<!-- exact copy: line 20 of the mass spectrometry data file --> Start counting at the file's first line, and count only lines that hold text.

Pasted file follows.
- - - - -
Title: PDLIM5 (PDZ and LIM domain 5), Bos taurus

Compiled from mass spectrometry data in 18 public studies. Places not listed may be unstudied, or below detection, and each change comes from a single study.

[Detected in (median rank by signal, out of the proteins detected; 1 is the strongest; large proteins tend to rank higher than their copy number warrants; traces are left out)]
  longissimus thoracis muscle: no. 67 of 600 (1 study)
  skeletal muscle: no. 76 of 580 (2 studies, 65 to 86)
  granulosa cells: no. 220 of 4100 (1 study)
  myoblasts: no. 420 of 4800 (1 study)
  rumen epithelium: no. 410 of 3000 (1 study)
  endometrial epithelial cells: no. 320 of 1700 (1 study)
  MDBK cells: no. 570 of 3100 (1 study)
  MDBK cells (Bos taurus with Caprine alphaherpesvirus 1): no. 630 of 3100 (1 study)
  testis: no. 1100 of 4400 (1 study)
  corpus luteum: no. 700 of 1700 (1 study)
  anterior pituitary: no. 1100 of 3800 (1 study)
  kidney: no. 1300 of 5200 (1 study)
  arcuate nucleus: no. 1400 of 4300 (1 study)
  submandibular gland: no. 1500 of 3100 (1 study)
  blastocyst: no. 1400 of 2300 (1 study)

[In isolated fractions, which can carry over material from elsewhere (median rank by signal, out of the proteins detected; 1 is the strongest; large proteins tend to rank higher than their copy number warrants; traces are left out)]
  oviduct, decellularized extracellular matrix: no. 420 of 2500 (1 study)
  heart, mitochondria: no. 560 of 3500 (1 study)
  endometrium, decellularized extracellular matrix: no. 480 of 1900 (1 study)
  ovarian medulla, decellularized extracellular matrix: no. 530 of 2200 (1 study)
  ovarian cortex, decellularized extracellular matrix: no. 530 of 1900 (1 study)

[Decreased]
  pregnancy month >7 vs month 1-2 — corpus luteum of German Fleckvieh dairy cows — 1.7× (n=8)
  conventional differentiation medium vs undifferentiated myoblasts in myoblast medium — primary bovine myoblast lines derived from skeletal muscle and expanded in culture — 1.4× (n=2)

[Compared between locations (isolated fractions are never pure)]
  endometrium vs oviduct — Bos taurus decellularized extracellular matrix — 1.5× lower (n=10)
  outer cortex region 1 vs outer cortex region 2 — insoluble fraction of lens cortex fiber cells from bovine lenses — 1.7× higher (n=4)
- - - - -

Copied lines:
  oviduct, decellularized extracellular matrix: no. 420 of 2500 (1 study)